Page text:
Minimum ten-year results of a prospective randomised study of autologous chondrocyte implantation versus mosaicplasty for symptomatic articular cartilage lesions of the knee

G. Bentley, L. C. Biant, S. Vijayan, S. Macmull, J. A. Skinner, R. W. J. Carrington

Abstract

Autologous chondrocyte implantation (ACI) and mosaicplasty are methods of treating symptomatic articular cartilage defects in the knee. This study represents the first long-term randomised comparison of the two techniques in 100 patients at a minimum follow-up of ten years. The mean age of the patients at the time of surgery was 31.3 years (16 to 49); the mean duration of symptoms pre-operatively was 7.2 years (9 months to 20 years). The lesions were large with the mean size for the ACI group being 440.9 mm2 (100 to 1050) and the mosaicplasty group being 399.6 mm2 (100 to 2000). Patients had a mean of 1.5 previous operations (0 to 4) to the articular cartilage defect. Patients were assessed using the modified Cincinnati knee score and the Stanmore-Bentley Functional Rating system. The number of patients whose repair had failed at ten years was ten of 58 (17%) in the ACI group and 23 of 42 (55%) in the mosaicplasty group (p < 0.001).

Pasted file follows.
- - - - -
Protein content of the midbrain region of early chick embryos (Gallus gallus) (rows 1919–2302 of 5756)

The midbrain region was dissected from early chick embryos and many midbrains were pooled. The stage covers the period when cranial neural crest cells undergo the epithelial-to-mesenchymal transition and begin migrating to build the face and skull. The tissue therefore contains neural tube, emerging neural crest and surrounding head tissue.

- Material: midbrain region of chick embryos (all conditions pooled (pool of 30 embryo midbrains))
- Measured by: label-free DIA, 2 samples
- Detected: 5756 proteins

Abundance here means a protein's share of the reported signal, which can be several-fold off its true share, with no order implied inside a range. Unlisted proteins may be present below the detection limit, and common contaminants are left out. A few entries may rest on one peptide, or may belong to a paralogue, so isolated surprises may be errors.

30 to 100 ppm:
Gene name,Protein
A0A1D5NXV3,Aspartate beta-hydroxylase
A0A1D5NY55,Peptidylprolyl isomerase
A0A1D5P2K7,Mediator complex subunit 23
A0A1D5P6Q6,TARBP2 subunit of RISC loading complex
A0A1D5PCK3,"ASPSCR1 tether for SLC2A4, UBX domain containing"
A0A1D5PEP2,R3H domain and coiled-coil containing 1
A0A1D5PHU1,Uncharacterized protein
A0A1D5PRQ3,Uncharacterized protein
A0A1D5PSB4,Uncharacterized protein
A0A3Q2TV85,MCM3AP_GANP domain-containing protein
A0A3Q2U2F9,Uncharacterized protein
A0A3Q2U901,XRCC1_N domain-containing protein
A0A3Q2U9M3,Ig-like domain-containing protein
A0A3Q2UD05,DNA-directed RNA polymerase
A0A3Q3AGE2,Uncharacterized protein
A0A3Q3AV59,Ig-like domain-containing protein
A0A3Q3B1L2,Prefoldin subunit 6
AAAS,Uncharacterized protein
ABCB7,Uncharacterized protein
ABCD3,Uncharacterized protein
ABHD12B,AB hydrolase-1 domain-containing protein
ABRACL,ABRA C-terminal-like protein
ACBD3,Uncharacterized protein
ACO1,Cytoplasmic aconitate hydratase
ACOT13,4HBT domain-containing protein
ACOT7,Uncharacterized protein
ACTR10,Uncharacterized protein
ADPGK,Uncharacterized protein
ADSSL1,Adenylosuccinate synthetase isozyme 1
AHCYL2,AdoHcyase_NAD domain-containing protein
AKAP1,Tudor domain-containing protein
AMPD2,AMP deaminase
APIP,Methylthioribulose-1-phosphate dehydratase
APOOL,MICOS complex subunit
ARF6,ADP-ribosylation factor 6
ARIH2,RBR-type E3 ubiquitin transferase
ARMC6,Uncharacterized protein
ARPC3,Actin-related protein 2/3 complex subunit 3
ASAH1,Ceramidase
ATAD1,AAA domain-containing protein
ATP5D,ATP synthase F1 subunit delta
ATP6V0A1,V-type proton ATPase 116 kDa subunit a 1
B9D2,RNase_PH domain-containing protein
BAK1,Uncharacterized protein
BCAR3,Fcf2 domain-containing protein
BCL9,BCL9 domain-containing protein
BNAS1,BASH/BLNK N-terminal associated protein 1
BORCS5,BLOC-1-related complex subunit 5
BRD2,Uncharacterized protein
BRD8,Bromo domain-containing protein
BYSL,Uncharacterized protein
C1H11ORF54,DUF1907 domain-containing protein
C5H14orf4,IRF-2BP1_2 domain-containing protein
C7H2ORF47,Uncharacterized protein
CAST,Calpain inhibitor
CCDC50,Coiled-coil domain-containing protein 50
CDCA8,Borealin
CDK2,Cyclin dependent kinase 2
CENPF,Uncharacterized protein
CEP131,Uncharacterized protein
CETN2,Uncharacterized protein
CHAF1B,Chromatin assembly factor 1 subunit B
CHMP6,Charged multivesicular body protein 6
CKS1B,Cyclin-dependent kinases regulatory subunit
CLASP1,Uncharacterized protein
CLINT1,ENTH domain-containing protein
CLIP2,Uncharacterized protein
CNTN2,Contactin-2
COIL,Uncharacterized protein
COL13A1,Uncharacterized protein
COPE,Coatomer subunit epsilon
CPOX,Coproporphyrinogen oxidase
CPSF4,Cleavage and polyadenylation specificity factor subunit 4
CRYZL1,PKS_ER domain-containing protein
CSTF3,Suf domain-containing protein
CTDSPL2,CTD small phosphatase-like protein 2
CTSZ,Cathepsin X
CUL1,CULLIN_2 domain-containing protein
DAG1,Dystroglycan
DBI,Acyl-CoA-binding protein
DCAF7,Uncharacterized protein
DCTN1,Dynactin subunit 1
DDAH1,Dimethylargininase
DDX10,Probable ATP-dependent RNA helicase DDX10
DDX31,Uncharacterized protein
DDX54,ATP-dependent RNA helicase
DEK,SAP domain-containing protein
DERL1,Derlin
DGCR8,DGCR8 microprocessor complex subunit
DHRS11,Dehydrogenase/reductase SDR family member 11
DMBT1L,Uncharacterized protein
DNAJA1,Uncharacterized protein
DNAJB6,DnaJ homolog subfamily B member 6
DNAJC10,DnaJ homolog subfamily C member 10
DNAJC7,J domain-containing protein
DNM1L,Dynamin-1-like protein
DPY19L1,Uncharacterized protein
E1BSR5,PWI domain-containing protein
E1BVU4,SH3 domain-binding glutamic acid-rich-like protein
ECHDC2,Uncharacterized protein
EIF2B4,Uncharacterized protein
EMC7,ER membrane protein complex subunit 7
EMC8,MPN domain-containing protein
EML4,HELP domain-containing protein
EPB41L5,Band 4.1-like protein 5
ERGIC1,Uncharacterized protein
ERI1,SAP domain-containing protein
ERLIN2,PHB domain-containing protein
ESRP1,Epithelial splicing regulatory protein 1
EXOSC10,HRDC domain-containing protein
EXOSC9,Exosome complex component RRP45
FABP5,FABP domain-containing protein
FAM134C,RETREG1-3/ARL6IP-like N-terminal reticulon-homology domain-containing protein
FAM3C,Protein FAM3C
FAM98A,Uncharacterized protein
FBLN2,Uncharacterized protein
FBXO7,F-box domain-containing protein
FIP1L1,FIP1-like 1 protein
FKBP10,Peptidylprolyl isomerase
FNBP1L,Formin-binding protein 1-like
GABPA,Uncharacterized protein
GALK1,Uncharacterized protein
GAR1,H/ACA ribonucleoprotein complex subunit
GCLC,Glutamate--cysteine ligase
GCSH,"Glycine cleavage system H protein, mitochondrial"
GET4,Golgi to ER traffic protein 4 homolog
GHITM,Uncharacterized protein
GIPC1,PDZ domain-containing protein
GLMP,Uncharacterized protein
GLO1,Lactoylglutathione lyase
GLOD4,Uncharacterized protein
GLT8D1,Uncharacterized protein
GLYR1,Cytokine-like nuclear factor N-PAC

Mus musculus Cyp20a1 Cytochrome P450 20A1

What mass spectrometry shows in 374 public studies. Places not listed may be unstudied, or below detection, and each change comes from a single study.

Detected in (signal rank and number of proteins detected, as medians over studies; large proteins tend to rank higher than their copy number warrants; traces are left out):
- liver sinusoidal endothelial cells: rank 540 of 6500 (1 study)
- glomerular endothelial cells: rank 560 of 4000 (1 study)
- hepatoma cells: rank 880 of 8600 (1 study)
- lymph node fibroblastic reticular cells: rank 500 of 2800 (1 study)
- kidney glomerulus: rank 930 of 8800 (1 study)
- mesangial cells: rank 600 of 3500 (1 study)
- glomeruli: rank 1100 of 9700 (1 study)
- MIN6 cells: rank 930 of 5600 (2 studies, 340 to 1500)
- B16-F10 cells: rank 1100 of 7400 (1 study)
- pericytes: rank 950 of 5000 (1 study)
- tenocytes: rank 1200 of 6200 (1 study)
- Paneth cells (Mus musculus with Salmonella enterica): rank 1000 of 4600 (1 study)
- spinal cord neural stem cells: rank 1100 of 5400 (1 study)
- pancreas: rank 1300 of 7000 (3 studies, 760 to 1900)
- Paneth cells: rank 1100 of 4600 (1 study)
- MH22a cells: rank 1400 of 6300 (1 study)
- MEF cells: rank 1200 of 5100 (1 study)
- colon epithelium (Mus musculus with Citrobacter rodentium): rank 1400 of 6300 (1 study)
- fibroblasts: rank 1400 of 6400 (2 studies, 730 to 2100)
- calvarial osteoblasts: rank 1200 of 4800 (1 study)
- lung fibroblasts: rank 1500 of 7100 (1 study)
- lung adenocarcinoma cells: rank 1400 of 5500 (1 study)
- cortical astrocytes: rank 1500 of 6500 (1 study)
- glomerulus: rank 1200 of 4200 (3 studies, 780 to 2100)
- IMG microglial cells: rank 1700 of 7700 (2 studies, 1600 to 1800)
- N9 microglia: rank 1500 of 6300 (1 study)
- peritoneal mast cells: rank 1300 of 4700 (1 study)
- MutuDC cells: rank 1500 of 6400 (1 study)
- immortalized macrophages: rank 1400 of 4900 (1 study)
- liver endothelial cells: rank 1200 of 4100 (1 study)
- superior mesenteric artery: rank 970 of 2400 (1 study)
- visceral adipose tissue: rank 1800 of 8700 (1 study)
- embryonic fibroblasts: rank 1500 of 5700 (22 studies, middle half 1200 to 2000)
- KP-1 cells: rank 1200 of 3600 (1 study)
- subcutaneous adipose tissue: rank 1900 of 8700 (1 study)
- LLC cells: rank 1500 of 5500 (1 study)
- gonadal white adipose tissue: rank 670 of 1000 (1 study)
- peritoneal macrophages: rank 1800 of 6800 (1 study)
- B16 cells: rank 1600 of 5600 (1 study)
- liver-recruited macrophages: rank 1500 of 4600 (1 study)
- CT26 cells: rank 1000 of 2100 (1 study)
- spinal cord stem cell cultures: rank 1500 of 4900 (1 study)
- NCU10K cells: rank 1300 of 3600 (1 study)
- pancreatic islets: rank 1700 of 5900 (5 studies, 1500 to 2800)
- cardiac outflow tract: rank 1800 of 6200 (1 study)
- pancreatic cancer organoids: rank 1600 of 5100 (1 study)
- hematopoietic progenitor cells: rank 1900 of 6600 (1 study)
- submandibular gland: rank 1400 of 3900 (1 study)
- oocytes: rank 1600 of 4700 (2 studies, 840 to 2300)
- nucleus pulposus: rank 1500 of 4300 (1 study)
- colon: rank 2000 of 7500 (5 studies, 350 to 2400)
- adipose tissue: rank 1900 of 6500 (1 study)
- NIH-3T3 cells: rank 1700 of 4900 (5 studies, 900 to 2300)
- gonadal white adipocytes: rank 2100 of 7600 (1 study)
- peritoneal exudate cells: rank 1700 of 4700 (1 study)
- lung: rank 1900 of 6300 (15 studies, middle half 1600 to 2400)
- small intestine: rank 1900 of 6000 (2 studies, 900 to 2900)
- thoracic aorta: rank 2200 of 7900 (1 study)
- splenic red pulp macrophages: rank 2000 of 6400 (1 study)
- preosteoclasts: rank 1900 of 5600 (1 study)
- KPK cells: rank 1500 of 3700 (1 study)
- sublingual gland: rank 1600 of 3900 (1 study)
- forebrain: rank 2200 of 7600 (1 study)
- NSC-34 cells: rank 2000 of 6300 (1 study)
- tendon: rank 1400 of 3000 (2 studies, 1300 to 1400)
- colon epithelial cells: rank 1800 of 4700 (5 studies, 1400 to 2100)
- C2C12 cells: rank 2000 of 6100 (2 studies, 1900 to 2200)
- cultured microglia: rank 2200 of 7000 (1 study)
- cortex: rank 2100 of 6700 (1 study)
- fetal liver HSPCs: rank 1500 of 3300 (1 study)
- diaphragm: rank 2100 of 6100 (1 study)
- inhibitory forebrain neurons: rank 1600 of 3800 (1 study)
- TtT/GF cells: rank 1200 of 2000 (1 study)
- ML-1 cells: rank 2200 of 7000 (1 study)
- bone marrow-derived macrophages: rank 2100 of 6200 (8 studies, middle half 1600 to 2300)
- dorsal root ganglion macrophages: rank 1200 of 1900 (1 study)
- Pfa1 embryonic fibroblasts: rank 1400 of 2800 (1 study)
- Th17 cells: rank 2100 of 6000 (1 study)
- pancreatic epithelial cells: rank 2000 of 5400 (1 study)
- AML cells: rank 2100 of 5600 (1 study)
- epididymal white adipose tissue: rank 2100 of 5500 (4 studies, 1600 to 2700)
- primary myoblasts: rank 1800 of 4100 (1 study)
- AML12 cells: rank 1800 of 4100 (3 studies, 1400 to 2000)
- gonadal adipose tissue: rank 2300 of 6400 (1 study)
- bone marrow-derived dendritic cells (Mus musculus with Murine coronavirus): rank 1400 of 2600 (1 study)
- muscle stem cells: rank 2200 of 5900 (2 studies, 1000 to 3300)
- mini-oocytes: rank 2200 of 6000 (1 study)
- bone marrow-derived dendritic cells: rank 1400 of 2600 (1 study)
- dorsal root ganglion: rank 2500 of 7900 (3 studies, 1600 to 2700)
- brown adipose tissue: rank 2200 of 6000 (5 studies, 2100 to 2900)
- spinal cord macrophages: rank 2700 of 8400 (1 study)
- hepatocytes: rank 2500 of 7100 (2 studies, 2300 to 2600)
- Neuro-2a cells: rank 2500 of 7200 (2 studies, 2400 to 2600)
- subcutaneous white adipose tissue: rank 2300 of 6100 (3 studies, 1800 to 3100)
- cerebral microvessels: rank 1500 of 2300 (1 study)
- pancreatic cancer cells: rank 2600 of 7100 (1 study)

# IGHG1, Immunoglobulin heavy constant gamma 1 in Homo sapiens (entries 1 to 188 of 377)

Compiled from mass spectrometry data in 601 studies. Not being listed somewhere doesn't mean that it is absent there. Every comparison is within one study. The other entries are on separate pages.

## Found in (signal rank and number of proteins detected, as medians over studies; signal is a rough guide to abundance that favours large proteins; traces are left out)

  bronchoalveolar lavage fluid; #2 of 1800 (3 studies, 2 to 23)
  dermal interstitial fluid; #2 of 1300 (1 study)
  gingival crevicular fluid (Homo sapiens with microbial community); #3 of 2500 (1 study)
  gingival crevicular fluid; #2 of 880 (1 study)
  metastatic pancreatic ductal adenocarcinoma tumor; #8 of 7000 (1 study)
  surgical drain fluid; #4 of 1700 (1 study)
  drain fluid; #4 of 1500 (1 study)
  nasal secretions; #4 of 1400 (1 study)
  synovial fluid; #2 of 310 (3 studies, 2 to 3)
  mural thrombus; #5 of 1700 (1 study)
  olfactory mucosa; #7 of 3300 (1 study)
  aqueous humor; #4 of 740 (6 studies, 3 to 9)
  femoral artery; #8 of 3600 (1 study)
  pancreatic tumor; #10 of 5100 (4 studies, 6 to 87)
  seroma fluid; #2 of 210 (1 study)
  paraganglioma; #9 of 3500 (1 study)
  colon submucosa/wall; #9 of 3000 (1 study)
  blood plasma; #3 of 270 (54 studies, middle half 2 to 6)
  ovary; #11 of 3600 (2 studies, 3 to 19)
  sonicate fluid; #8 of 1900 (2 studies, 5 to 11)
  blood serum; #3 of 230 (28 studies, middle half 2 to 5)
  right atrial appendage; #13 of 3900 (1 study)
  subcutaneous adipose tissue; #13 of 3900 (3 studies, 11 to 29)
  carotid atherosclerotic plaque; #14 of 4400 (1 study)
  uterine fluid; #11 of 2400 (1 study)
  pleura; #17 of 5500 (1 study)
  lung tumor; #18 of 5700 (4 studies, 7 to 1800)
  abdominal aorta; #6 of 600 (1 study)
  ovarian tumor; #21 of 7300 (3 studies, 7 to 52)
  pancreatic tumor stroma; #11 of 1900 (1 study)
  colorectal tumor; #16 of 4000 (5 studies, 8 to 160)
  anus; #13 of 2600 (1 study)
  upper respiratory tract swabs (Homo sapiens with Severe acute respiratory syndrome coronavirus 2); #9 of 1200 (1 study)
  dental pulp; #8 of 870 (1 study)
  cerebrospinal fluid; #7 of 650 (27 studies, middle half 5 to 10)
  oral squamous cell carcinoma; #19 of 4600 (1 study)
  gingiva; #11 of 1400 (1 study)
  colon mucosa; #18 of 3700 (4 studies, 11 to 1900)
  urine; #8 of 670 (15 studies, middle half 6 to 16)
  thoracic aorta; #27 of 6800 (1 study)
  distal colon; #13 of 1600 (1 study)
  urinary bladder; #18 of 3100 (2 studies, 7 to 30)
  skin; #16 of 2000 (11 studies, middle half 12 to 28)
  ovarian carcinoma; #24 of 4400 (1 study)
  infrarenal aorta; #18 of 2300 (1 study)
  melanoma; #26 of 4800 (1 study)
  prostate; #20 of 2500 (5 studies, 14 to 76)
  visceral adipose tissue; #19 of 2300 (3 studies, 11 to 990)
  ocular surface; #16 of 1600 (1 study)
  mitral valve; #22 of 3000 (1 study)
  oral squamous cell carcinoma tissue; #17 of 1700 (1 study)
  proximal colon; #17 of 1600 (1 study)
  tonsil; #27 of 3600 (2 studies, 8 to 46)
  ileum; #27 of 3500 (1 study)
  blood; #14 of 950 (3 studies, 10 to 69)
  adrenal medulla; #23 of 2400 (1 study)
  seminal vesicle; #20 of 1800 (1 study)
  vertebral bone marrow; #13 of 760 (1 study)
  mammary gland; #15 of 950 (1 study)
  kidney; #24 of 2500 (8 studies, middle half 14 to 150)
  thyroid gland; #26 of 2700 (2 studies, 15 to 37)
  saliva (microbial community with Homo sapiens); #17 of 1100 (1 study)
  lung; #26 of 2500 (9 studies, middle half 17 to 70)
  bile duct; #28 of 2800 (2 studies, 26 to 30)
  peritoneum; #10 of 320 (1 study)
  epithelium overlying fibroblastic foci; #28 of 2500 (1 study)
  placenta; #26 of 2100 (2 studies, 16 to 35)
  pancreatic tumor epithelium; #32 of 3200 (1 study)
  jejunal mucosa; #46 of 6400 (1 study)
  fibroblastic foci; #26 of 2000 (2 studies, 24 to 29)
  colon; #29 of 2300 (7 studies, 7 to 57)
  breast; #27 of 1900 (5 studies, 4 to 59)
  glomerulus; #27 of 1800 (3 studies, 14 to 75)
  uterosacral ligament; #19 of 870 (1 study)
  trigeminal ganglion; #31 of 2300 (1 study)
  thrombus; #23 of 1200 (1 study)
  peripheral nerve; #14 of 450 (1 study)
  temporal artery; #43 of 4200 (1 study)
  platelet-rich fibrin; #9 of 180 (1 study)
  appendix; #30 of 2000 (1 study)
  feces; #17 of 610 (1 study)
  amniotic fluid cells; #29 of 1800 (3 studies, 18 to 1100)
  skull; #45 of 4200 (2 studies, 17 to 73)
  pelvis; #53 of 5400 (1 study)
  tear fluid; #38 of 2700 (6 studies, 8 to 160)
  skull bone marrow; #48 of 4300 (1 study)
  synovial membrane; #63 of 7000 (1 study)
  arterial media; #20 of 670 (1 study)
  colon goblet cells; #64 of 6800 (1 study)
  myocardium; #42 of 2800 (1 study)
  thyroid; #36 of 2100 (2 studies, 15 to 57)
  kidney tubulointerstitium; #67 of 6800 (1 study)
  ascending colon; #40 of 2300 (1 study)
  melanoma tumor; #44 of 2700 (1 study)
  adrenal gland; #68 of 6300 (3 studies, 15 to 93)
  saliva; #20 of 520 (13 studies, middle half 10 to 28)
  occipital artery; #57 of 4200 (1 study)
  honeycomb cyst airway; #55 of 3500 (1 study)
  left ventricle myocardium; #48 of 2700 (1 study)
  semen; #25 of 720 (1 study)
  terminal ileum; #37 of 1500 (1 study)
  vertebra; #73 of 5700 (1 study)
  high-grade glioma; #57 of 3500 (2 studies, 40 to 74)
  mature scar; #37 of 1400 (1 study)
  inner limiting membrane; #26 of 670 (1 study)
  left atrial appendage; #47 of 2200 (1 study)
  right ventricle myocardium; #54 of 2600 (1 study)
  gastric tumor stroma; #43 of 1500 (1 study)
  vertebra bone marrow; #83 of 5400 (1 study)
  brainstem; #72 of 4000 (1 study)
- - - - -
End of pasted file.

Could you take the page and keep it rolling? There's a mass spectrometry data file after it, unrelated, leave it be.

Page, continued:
The functional outcome of those patients with a surviving graft was significantly better in patients who underwent ACI compared with mosaicplasty (p = 0.02).

Footnotes

  • No benefits in any form have been received or will be received from a commercial party related directly or indirectly to the subject of this article.

  • Received June 24, 2011.
  • Accepted January 6, 2012.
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